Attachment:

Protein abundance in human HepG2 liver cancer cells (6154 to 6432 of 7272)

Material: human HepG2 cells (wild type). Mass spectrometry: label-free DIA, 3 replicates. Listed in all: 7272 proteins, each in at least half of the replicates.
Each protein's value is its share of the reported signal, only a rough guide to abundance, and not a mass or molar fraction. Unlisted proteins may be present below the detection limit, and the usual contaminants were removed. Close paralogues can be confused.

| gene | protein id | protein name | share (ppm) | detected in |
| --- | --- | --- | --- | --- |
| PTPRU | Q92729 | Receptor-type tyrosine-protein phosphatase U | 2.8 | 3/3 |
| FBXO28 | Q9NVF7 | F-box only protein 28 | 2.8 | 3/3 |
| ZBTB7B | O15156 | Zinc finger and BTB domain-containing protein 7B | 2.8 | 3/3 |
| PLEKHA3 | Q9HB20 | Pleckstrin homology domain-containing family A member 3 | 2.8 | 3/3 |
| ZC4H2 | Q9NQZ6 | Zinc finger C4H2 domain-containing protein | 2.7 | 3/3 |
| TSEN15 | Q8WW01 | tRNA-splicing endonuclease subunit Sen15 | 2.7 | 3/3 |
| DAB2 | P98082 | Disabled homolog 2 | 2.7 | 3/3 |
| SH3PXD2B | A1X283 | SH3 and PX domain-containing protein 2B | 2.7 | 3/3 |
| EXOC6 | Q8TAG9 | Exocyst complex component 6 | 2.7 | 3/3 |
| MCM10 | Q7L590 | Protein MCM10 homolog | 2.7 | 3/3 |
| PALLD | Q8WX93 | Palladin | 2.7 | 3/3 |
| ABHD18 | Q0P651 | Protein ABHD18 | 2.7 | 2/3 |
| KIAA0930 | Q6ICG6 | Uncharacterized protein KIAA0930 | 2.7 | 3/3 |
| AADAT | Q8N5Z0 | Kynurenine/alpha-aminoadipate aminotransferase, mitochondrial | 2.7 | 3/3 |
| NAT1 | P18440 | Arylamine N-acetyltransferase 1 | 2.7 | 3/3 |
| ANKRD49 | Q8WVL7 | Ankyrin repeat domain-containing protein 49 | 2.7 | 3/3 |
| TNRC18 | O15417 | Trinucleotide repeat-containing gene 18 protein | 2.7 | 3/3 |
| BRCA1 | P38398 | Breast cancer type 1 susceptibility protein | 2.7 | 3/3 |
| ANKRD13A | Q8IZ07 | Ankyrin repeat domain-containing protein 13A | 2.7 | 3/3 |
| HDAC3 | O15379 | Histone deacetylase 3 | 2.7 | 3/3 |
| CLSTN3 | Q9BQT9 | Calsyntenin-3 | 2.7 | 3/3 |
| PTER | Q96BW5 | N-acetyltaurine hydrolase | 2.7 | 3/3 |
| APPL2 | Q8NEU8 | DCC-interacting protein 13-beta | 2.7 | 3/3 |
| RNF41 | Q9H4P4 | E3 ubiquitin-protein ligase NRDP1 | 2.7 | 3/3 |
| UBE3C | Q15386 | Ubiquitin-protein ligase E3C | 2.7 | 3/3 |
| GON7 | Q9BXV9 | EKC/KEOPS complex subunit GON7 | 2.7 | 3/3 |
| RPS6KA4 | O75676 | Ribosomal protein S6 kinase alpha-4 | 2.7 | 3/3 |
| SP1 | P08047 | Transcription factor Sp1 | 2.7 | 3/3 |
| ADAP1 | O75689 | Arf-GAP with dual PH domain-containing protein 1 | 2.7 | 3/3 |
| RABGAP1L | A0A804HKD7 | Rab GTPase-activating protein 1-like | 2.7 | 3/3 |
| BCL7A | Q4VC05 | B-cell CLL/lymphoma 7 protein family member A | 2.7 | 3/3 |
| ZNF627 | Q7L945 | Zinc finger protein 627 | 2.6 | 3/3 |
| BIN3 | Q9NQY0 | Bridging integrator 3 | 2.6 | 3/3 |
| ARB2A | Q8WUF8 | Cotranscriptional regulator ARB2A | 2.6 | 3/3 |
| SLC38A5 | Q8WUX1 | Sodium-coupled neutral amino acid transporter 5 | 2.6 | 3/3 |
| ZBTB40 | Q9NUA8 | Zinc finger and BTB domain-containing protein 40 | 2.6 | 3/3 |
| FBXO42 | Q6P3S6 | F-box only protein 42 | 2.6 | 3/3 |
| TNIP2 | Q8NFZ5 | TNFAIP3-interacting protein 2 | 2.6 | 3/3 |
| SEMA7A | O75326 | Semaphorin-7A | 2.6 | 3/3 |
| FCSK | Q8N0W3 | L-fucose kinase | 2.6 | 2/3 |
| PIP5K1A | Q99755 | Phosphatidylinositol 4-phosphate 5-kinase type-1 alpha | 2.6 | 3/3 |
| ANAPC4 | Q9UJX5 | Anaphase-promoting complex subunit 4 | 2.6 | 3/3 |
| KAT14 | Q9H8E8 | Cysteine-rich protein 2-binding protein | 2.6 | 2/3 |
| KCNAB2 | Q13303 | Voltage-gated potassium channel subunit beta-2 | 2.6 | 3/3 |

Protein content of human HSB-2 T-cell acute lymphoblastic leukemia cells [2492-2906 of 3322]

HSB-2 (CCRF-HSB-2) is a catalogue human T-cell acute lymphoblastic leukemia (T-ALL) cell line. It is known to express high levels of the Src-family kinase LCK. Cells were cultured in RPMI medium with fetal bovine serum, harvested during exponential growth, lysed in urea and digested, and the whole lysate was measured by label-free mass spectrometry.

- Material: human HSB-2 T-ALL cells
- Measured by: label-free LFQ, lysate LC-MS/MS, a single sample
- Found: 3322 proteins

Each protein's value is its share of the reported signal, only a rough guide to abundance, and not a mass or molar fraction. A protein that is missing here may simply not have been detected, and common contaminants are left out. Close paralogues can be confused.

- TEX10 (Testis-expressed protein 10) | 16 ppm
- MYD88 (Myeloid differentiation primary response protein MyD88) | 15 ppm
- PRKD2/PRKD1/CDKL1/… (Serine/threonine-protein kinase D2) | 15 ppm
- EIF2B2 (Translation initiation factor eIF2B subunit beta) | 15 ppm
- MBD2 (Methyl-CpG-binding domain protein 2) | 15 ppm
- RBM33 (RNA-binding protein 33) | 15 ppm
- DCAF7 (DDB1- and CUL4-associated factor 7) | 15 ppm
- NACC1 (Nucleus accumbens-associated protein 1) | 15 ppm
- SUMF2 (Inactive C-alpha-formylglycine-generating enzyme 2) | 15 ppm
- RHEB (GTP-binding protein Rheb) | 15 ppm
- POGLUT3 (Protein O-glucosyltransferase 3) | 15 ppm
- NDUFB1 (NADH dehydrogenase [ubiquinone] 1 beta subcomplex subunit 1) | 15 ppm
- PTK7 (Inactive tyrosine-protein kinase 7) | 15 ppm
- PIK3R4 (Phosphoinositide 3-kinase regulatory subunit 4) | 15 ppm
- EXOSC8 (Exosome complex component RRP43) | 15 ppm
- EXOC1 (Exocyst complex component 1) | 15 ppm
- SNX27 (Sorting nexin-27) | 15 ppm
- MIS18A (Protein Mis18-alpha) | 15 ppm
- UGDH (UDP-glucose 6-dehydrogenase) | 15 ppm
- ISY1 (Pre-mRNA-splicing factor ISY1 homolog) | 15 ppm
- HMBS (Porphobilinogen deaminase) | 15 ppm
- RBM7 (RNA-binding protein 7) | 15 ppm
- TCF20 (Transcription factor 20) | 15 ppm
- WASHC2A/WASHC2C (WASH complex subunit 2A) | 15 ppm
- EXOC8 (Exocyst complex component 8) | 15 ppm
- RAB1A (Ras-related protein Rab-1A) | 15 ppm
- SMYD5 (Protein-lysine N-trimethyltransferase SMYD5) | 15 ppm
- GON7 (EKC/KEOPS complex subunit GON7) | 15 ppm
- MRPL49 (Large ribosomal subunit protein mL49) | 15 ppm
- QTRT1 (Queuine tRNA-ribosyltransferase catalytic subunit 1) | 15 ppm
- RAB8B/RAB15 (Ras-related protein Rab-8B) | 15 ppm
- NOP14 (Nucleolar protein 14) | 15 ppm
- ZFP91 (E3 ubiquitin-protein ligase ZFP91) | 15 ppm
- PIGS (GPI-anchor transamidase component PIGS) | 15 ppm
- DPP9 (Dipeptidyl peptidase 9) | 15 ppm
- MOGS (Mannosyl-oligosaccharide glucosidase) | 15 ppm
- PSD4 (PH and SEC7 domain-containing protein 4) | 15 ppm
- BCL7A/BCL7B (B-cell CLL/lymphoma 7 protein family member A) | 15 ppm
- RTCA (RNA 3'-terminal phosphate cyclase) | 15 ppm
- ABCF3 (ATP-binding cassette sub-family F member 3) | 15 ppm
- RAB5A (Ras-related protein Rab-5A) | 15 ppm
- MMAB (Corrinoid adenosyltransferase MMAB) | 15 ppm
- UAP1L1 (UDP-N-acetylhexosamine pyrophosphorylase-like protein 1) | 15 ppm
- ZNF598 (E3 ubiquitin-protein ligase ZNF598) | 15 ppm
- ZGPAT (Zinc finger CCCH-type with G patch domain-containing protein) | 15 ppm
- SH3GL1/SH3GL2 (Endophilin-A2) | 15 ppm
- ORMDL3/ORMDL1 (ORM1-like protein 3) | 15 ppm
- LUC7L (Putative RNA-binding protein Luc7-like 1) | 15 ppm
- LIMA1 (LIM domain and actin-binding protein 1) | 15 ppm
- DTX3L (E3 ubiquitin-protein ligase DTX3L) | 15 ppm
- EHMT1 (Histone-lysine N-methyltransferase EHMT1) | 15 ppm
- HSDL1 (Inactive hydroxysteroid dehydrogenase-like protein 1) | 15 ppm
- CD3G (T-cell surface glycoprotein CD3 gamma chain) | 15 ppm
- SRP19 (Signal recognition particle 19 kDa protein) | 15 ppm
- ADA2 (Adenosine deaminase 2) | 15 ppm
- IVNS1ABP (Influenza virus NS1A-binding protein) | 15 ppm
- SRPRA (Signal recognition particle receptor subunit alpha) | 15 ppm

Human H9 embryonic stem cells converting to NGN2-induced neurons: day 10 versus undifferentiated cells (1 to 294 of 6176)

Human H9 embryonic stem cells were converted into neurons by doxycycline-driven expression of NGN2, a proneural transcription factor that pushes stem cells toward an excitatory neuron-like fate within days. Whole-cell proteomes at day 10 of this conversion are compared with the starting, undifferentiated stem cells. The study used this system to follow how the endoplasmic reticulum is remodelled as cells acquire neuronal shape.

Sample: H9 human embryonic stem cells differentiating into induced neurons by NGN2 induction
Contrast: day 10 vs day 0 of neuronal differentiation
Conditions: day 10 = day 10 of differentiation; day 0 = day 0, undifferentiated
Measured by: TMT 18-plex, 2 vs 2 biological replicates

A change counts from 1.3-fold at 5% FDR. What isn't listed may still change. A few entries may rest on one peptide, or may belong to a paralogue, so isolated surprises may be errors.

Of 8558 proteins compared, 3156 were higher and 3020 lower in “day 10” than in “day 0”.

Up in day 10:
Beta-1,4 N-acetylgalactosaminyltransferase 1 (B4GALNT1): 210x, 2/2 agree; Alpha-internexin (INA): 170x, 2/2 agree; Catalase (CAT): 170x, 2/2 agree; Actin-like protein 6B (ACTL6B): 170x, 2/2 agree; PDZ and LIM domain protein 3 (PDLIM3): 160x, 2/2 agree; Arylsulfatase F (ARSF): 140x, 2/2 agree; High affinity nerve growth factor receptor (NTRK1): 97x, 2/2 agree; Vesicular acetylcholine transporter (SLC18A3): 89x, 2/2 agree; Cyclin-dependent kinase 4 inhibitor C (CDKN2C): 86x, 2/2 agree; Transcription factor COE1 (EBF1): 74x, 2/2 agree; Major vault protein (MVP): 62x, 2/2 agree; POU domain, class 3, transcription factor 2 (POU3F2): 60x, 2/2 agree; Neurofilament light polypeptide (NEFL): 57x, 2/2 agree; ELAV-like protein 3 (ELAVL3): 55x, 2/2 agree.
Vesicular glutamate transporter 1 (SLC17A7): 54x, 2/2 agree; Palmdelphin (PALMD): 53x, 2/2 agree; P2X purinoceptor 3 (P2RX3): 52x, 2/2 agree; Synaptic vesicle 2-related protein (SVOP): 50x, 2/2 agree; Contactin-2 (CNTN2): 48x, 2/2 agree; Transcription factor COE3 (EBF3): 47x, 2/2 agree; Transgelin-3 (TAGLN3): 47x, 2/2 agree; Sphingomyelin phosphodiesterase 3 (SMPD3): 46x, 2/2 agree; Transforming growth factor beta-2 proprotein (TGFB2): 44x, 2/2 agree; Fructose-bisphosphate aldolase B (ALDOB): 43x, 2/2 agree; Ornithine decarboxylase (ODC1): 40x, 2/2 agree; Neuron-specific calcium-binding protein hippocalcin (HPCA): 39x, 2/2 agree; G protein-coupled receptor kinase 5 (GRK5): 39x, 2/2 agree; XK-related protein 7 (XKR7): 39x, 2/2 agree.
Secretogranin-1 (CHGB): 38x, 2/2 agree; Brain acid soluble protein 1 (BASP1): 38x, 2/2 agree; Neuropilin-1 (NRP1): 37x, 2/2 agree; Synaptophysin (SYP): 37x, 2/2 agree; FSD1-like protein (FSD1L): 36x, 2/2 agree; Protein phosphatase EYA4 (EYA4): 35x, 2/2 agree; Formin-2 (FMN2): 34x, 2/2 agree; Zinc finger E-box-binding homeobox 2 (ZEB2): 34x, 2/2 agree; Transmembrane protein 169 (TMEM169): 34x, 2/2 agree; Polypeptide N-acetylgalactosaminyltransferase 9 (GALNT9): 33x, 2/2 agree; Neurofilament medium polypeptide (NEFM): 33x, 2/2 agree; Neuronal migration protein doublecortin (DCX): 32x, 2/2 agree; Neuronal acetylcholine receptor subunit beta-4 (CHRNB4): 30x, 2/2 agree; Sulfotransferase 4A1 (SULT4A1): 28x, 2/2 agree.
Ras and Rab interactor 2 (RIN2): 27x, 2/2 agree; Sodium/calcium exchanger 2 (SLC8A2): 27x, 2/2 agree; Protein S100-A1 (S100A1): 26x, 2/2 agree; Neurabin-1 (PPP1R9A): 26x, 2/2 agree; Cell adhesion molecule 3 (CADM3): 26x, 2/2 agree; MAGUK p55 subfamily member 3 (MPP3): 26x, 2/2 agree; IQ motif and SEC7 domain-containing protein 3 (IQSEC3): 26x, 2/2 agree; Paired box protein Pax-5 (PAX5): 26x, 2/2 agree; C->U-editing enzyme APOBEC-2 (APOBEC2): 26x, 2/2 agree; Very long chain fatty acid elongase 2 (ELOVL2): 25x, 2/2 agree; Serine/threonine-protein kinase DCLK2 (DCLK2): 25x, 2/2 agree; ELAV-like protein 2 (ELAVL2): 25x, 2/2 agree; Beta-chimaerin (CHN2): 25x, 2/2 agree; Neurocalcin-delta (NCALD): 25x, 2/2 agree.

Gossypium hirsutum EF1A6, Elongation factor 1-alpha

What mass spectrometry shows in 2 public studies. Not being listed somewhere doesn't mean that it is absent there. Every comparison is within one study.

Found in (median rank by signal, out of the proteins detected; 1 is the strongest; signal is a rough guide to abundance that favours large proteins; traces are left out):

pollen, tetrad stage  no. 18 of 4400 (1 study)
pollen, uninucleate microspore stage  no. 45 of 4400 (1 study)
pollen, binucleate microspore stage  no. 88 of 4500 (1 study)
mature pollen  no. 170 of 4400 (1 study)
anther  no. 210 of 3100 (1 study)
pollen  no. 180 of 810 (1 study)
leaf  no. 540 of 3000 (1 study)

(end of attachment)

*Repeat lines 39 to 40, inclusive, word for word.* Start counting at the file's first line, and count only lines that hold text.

| ARB2A | Q8WUF8 | Cotranscriptional regulator ARB2A | 2.6 | 3/3 |
| SLC38A5 | Q8WUX1 | Sodium-coupled neutral amino acid transporter 5 | 2.6 | 3/3 |